In honor of this amazing life
anniversary, I told my kids I was going to shave my head, and proudly parade
around as a visible cancer patient, so those that just don’t get the
seriousness of my situation might just do so, if I “looked like a cancer
patient”. See, Myeloma is an “invisible cancer”. I don’t have
visible, external scars, that alert outsiders I am a terminal, incurable cancer
patient. You will only see me out and about, or in social settings on the 1 or
2 days per week I feel ok, when I’m not depleted by extreme, immobilizing fatigue,
and chemo side effects, or when I have taken powerful steroids so I am
functional and fun. 


Most patients in the Myeloma club echo this problem. We are told “but you look so good, you can’t be “that” sick”. We have hair, we fix ourselves up, and try to be stronger than we really are. Our fear and worries about illness, sickness, germs and cross contamination are not taken seriously. Sadly most just don’t understand that Myeloma is an Immune System Cancer, that depletes our ability to fight off cooties. Did you know most myeloma patients die from illnesses “normal healthy” people quickly recover from. Our severely compromised immune just can’t fight off germs as a normal immune system can. We can’t bounce back from illness that normal healthy people can. And as I write this, sadly, I am sick again. Again, with a lousy head cold, cough, fever..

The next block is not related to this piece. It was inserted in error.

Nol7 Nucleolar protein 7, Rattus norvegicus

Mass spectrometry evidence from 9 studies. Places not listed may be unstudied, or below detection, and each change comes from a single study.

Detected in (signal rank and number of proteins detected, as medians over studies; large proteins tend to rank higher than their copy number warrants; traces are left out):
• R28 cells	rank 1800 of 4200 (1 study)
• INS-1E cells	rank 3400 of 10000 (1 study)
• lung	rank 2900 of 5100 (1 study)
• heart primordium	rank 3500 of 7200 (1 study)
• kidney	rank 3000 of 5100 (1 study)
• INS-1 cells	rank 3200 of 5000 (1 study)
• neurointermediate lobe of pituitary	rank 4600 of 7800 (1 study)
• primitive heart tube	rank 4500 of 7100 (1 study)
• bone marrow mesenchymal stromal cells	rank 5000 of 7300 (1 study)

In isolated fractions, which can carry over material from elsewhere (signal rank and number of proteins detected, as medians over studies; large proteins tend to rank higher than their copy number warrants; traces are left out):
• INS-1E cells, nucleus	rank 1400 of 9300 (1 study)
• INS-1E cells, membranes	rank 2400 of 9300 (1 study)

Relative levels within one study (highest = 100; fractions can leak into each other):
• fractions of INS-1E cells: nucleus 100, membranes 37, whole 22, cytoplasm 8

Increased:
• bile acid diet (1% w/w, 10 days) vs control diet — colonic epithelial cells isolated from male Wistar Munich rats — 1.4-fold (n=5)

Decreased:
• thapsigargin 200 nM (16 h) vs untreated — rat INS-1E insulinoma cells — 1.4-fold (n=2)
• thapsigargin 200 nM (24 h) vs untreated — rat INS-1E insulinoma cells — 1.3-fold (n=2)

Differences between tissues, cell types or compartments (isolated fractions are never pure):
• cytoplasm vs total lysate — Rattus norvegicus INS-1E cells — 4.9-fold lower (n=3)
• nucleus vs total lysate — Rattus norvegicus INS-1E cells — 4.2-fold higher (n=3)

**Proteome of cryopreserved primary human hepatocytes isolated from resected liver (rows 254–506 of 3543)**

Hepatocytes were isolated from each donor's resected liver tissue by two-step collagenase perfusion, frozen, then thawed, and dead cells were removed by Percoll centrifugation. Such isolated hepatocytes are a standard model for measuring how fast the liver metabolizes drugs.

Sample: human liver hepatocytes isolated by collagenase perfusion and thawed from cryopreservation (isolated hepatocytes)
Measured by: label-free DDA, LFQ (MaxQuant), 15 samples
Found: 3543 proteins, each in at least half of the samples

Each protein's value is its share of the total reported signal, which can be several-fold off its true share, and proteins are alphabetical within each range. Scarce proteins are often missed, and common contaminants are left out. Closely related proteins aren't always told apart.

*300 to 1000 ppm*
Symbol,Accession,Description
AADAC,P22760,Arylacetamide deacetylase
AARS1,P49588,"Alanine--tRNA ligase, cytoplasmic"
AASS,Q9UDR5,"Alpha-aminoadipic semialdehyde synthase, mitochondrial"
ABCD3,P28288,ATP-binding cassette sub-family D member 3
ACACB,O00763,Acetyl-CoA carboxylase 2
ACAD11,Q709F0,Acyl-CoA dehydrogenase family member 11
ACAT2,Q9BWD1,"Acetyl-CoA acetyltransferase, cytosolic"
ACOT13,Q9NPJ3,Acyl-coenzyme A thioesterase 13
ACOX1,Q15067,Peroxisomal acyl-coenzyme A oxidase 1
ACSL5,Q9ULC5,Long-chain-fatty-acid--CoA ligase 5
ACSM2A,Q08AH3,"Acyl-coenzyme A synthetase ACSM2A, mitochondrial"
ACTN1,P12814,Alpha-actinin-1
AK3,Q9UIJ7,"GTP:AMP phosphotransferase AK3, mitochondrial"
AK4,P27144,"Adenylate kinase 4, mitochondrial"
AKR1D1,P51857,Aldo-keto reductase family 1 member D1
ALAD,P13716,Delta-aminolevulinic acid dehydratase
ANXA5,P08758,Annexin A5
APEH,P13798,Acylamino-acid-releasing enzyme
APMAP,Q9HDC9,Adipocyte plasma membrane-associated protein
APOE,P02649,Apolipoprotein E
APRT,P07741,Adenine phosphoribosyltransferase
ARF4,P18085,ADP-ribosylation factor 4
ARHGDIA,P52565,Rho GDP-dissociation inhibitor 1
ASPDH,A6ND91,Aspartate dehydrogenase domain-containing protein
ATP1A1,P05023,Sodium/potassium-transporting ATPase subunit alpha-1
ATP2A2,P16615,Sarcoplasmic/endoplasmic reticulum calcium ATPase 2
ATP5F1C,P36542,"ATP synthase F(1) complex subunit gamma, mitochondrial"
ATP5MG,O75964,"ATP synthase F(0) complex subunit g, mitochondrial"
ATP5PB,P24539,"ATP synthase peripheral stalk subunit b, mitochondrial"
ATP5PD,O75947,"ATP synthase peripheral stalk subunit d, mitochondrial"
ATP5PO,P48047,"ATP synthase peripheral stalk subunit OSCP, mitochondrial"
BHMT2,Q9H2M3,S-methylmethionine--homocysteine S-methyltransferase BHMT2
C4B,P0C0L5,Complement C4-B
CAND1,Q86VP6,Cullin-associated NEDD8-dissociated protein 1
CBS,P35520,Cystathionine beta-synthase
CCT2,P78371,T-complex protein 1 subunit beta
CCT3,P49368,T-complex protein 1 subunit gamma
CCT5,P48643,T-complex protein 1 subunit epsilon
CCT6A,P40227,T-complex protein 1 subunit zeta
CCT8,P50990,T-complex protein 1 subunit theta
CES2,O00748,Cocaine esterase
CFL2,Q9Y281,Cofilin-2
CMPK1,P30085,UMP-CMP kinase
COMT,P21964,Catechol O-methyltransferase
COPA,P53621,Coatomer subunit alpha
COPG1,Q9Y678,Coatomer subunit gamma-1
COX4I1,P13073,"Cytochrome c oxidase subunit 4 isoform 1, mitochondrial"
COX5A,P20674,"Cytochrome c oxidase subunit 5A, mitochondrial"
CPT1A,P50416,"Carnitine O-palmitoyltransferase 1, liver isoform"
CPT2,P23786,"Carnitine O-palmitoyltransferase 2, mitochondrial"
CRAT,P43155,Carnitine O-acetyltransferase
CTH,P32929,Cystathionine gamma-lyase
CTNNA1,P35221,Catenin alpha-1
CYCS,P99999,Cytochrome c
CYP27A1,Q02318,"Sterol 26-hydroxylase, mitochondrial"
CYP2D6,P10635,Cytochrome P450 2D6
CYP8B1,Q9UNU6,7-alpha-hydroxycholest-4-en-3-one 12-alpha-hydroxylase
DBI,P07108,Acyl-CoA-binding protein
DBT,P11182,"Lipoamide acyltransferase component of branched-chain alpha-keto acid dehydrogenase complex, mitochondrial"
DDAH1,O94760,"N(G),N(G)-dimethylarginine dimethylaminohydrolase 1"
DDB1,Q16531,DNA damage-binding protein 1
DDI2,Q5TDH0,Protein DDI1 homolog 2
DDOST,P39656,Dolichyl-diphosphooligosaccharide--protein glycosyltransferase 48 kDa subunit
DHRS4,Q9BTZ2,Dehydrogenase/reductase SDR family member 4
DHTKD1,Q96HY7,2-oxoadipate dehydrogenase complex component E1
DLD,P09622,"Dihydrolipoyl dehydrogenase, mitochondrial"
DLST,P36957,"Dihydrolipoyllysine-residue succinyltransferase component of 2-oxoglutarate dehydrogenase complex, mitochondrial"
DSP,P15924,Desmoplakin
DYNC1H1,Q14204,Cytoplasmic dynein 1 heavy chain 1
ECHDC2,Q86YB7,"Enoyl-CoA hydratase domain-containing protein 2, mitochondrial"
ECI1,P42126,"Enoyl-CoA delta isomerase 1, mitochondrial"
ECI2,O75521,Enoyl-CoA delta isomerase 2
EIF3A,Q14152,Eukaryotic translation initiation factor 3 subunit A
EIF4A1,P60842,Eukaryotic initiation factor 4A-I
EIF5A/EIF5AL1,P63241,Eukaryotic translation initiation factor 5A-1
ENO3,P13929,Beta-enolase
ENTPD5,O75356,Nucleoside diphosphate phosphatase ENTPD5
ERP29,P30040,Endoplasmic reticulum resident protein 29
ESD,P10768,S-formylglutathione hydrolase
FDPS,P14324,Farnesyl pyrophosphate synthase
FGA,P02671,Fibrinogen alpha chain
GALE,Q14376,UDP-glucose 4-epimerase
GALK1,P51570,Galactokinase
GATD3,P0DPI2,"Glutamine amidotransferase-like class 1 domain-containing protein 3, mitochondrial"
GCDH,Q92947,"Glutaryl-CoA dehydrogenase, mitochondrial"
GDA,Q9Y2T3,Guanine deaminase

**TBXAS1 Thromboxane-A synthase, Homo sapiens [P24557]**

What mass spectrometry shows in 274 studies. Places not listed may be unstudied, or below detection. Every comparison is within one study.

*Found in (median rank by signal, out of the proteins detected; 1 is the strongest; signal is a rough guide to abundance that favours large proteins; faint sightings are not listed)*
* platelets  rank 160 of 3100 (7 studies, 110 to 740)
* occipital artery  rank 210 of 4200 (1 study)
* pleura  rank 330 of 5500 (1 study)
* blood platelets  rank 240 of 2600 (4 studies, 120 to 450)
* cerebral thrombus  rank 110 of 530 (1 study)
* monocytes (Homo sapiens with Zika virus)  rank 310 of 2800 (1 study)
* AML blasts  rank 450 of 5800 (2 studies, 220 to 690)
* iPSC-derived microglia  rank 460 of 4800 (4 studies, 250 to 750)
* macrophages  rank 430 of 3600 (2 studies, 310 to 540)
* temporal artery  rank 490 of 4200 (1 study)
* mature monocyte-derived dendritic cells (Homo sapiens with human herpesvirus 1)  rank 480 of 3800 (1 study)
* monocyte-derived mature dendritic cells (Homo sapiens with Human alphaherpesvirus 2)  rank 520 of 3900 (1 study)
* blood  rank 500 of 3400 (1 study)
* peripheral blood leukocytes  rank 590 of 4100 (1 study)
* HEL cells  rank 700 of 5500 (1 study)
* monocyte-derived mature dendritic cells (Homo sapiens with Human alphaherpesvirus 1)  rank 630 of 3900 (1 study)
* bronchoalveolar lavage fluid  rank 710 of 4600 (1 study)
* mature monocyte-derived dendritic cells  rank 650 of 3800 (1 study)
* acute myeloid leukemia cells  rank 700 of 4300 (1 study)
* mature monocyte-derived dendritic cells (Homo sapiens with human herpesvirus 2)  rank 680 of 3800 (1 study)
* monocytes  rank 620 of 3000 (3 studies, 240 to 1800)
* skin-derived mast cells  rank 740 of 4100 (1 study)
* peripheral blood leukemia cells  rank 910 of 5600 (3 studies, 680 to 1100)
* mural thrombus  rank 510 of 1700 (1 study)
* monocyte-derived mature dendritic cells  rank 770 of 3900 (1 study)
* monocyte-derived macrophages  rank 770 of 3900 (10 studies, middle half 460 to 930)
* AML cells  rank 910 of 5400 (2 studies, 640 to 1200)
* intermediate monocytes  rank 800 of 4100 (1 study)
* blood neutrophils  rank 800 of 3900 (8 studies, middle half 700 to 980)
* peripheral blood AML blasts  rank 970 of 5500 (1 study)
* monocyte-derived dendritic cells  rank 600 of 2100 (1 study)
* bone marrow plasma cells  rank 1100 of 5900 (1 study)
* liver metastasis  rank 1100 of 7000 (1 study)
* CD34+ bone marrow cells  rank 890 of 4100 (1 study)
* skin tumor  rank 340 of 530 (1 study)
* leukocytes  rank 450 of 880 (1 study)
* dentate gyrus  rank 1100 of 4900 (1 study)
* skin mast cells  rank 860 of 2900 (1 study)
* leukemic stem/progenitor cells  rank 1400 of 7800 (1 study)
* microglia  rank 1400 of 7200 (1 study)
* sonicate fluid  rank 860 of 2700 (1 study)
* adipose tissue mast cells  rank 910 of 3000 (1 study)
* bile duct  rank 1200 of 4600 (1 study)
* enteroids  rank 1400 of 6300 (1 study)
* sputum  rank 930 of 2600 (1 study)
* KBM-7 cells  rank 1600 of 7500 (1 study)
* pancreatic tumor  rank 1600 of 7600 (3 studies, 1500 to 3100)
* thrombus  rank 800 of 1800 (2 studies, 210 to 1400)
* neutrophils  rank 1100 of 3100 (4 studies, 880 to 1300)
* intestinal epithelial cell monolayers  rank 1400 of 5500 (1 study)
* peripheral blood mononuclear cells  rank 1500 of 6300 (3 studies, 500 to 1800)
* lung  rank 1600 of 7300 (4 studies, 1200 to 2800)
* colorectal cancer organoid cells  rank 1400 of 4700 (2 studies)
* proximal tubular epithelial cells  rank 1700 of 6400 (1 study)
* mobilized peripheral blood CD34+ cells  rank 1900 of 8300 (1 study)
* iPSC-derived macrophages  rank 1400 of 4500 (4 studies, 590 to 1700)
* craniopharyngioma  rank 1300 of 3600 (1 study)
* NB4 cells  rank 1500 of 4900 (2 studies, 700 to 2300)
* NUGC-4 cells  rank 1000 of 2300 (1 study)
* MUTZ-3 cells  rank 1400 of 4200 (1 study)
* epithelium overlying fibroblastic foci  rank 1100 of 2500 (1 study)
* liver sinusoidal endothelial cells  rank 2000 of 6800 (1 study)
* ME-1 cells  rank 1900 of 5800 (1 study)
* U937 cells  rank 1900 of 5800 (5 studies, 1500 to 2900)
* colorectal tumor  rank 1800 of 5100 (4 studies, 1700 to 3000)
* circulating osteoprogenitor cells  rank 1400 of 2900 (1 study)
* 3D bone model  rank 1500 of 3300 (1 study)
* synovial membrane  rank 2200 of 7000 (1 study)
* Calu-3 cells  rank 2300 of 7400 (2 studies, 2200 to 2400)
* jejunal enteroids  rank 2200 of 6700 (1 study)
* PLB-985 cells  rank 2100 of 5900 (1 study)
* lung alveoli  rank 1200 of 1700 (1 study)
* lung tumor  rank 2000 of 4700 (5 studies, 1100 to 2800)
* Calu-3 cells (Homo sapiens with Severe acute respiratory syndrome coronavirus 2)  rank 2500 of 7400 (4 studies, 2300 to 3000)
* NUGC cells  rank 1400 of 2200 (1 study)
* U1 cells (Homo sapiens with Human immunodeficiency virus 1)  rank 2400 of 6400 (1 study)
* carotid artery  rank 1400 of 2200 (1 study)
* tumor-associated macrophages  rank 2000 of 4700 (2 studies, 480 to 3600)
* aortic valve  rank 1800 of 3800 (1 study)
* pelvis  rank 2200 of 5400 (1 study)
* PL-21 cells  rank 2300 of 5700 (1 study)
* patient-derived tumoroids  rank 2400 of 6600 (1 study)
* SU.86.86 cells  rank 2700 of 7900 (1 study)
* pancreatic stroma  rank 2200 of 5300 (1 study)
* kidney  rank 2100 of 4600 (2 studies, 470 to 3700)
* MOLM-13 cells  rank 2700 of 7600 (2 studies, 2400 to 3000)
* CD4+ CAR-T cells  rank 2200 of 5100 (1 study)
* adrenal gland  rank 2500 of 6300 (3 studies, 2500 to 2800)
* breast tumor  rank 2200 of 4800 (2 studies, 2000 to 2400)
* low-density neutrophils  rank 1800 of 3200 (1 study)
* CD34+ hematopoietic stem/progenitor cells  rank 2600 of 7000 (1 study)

Because this is such a huge, monumental anniversary for me, here are my previous blog post thoughts and reflections, on this day, over the last 7 years! Yes, 7 years of Myeloma survival has rolled over to 8! Pretty amazing. So glad I’ve recorded my life and feelings here on this blog…









I will end with words you don’t want to hear, but I need to write them. Multiple Myeloma is a terminal, incurable cancer. We are on lifetime chemo, immunotherapies, any treatment protocol available, or clinical trial we can tolerate, to stay alive. To Just Stay Alive. And just because we look ok on the outside, please do not assume we are actually ok on the inside.


 Here I am Dec 25, 2009 (with my Uncle Murray(RIP)
Me, unknowingly full of 70% cancerous Myeloma cells
How sick, cancerous and “near death” do I look? 

 Dec 25, 2017- How Cancerous do I look here?
8 years later… 
After almost 8 years of chemo, immunotherapies
with more treatments than I can count!


Thank you loyal followers and readers. Thank you for sharing almost 8 years of my life with me. Thank you to everyone that takes the time to read my posts, and care about my life. This blog evolved in a way I never planned. I am so grateful to be here to share my thoughts with you, and hope my thoughts and reflections have impacted your life, as they have mine. 

Wishing you all the best for the remaining hours of 2017, and best wishes for a happy, healthy, rewarding 2018!



Live happy, live well, and make a difference somewhere, somehow, 
with someone or something as often as you can!